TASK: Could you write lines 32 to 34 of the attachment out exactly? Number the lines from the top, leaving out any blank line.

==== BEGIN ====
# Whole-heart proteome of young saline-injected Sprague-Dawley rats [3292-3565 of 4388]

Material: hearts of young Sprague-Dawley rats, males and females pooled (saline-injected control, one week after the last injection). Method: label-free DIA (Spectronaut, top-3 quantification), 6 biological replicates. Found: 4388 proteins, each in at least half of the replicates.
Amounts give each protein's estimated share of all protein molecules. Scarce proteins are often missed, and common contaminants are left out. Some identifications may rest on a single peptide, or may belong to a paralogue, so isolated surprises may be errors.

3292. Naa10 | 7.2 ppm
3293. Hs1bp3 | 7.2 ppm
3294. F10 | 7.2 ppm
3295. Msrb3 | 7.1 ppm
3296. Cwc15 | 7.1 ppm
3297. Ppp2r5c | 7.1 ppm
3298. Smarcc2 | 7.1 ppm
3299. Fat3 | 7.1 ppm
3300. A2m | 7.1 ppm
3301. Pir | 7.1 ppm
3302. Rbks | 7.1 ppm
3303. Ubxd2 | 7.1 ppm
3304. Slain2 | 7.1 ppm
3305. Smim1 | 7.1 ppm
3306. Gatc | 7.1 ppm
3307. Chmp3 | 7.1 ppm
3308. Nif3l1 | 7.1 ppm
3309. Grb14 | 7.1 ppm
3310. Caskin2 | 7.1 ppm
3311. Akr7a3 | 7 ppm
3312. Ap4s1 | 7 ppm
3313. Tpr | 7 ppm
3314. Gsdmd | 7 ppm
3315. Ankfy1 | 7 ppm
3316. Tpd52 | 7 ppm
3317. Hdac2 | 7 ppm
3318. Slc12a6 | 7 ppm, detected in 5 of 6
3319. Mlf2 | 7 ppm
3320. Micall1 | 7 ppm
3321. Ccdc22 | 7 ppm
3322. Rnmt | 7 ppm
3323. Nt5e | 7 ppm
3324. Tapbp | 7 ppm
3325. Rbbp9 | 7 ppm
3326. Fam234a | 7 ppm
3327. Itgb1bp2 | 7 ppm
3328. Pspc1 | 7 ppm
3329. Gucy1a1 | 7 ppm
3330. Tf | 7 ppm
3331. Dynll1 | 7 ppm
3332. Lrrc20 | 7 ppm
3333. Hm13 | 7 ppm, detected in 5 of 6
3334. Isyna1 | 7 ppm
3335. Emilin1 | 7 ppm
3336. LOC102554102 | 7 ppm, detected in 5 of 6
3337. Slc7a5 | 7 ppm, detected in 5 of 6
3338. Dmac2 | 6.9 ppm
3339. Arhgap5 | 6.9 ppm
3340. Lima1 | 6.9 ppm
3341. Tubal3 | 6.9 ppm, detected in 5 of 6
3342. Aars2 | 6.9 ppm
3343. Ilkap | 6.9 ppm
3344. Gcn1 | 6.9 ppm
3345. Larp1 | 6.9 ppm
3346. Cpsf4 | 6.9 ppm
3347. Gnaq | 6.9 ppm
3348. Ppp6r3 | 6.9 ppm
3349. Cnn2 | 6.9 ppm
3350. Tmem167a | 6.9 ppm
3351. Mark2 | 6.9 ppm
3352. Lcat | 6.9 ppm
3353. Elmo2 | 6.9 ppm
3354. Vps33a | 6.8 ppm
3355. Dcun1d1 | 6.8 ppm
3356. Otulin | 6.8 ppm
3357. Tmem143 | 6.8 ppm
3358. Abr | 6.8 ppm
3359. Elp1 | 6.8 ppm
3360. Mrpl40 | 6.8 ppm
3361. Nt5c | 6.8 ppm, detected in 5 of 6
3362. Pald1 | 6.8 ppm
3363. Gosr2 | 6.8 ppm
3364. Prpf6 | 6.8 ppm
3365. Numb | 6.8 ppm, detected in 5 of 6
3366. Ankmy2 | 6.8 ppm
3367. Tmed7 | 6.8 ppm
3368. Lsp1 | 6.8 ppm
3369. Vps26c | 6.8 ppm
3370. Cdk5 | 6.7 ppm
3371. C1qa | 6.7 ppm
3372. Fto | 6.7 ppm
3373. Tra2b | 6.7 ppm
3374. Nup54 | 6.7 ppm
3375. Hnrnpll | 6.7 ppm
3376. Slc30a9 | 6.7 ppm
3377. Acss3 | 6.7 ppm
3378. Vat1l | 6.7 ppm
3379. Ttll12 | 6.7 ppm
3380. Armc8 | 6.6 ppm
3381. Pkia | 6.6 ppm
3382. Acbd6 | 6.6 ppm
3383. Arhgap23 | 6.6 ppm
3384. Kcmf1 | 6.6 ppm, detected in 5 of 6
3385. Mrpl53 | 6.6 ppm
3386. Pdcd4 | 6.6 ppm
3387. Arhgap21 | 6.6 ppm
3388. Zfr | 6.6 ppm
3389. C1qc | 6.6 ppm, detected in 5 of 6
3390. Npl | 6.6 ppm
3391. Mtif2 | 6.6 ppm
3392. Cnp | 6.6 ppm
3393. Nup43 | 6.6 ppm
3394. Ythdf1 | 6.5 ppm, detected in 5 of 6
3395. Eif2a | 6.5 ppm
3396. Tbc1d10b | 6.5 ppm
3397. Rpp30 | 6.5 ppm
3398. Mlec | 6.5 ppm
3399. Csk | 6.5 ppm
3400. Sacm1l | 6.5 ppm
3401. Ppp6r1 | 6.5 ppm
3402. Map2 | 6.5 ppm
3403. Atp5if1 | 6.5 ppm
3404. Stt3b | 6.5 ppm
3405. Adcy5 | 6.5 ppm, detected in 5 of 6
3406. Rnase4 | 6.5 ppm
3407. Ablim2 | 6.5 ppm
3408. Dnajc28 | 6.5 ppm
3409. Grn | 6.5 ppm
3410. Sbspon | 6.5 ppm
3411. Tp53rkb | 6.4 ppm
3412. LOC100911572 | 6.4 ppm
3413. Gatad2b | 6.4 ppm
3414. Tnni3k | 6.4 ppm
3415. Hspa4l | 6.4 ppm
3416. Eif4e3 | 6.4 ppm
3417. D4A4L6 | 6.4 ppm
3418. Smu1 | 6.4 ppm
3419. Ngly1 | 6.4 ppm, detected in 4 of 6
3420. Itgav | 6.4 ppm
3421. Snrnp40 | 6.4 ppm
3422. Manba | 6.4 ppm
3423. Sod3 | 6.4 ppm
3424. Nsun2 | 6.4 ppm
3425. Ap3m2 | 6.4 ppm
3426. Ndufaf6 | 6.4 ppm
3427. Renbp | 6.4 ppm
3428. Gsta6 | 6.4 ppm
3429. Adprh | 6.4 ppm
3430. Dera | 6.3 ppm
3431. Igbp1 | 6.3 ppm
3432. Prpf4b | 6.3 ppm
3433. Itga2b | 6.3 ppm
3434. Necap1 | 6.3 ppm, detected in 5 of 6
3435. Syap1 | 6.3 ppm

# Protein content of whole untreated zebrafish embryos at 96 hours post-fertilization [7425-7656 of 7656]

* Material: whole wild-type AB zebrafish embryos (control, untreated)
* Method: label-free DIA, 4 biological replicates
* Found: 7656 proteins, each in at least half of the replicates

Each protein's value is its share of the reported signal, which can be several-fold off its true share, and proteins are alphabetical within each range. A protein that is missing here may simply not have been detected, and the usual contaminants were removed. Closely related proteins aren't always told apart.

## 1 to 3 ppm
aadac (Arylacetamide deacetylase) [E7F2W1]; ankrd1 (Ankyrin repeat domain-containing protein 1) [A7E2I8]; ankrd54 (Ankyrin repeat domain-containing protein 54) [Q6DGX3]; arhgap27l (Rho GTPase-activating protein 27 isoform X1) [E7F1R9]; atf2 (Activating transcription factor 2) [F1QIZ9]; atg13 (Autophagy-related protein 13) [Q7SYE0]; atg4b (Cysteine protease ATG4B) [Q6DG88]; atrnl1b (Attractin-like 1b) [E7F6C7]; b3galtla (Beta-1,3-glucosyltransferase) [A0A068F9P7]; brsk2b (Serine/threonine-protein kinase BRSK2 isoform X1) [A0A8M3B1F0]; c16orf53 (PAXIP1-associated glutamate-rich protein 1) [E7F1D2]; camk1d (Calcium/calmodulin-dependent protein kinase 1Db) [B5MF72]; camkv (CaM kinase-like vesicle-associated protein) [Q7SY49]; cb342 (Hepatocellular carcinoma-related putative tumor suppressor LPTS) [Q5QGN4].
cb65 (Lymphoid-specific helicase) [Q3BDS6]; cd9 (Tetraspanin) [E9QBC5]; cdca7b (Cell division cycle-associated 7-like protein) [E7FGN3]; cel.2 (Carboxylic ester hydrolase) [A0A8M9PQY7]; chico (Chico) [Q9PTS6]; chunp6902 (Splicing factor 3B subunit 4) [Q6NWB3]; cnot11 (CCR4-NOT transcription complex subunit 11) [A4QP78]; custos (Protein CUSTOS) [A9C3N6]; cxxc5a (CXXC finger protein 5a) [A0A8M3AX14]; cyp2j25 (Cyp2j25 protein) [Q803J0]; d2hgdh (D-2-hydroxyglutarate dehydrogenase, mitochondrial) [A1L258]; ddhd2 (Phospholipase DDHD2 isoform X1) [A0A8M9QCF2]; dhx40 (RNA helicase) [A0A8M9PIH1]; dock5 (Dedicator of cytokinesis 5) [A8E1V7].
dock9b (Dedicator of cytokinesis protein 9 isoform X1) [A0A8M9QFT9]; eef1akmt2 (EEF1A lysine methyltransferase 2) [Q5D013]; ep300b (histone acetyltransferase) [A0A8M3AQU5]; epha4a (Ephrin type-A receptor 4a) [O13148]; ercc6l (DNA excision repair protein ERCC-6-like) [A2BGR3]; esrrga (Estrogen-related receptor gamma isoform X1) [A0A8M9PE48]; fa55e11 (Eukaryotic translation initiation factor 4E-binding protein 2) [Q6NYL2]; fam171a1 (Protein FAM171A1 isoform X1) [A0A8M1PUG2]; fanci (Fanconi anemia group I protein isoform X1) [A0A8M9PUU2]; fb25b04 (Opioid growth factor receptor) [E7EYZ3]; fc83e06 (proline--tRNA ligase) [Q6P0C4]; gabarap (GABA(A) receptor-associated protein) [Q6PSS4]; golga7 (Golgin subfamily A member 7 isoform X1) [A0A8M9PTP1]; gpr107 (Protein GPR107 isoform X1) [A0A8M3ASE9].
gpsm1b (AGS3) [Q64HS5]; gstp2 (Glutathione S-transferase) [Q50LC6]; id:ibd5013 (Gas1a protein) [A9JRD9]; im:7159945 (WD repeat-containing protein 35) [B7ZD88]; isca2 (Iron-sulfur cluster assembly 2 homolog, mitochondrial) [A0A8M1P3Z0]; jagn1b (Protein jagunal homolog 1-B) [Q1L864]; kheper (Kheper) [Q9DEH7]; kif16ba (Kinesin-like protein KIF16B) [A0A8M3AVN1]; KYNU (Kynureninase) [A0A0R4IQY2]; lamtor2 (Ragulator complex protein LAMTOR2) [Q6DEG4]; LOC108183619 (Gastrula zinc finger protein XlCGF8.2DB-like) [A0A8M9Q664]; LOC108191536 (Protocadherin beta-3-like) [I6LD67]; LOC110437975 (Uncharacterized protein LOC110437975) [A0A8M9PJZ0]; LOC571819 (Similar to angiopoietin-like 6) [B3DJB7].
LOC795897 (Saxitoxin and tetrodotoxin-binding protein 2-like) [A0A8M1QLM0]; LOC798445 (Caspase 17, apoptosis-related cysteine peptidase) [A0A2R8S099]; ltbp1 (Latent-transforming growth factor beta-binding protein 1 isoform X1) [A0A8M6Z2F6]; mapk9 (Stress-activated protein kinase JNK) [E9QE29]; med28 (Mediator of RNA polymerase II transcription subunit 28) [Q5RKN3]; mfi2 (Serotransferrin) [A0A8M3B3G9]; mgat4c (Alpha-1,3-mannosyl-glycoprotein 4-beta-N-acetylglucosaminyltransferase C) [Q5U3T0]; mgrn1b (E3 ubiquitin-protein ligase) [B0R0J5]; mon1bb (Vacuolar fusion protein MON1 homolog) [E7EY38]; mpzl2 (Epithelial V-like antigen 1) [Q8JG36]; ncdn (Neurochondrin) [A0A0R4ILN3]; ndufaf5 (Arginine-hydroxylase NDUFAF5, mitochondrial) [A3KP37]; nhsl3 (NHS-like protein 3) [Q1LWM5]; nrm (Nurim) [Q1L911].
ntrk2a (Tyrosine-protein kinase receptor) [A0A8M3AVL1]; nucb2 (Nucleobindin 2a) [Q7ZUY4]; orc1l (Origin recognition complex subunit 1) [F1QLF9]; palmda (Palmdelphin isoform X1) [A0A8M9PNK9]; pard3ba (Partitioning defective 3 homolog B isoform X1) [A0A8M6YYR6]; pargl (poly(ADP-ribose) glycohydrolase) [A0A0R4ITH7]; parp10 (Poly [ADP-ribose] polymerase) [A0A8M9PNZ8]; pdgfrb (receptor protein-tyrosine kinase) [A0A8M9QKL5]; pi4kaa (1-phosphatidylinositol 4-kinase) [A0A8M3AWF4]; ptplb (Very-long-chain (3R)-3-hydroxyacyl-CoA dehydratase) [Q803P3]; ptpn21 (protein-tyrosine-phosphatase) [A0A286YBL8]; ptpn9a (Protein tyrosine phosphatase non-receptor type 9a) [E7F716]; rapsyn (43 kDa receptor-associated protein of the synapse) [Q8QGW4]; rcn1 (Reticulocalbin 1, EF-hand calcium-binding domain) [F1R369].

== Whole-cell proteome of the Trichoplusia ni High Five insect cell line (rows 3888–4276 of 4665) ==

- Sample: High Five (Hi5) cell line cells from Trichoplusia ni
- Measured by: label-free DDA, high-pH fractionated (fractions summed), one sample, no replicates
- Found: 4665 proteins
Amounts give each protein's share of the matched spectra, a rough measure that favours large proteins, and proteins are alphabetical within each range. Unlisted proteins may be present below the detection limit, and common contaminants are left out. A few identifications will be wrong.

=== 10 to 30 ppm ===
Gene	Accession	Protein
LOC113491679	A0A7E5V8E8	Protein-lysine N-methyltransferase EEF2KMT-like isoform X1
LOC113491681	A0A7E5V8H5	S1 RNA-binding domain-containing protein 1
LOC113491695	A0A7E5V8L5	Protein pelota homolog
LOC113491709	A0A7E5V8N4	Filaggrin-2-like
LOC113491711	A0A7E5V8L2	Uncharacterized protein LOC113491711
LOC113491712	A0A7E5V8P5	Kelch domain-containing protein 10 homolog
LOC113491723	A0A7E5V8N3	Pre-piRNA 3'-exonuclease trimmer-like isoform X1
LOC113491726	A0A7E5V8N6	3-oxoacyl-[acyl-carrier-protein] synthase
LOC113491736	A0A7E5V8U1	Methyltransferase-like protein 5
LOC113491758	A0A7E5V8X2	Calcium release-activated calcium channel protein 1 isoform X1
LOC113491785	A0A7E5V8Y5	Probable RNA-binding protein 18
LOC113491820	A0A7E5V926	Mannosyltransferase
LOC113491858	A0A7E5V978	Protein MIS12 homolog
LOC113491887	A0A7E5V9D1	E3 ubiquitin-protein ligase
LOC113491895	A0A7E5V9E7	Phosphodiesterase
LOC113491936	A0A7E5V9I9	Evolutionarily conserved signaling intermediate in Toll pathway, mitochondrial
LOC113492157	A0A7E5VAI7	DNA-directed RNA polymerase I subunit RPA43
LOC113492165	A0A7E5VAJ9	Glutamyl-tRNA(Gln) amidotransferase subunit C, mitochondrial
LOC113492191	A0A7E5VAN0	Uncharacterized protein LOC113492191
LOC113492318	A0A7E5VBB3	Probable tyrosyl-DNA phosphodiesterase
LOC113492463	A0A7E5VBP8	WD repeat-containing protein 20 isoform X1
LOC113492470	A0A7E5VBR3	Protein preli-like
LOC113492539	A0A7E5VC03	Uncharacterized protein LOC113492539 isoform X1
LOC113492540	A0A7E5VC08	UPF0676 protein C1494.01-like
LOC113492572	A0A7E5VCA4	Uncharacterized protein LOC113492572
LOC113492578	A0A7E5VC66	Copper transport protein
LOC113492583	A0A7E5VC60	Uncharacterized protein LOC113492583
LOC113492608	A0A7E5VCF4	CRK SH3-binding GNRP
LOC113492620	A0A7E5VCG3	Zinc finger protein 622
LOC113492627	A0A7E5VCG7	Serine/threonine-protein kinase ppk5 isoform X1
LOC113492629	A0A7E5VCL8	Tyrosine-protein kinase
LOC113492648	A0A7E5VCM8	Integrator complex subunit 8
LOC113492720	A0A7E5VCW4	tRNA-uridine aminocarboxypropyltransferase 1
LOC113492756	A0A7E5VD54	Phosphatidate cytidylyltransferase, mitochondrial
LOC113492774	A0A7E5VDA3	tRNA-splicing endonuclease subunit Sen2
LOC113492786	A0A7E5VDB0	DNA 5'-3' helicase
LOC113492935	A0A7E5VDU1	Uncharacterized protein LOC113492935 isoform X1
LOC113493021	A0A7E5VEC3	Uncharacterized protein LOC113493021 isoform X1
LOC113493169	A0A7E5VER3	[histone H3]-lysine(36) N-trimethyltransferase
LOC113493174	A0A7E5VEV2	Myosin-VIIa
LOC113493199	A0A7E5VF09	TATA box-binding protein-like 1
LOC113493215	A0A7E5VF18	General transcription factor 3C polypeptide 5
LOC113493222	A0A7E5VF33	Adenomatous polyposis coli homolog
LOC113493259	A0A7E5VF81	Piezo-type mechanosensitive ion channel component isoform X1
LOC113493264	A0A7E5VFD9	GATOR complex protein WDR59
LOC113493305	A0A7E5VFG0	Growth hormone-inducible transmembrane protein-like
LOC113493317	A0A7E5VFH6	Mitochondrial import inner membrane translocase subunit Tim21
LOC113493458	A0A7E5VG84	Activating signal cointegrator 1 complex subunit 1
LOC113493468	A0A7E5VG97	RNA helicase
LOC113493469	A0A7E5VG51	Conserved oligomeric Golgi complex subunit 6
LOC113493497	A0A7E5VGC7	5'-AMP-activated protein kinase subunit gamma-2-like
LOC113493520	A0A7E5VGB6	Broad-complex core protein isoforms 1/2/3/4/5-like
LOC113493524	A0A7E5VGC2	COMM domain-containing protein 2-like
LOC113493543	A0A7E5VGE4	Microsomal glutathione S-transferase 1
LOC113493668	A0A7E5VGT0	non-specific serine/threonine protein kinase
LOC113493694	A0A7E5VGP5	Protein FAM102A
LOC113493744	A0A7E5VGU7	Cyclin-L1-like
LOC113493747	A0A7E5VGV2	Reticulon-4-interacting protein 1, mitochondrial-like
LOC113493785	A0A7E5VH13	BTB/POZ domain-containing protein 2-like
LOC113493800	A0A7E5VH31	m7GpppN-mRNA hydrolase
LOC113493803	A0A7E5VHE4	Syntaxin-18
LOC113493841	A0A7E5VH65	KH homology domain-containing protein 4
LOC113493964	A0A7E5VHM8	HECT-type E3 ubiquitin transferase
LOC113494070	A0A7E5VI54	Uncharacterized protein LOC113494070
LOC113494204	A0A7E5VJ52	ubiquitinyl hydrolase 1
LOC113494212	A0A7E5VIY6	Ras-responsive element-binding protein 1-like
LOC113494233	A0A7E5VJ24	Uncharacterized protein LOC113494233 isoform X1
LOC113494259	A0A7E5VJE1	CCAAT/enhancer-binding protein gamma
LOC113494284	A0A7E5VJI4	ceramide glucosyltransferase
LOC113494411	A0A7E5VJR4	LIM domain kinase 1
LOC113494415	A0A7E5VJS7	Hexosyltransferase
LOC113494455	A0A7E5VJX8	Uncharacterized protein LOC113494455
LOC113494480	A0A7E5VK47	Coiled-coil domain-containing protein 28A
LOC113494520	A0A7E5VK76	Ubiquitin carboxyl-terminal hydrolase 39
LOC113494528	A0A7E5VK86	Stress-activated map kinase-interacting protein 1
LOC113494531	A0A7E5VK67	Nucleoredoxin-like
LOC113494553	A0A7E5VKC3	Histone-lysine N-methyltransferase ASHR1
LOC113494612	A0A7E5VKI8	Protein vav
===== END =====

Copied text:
3320. Micall1 | 7 ppm
3321. Ccdc22 | 7 ppm
3322. Rnmt | 7 ppm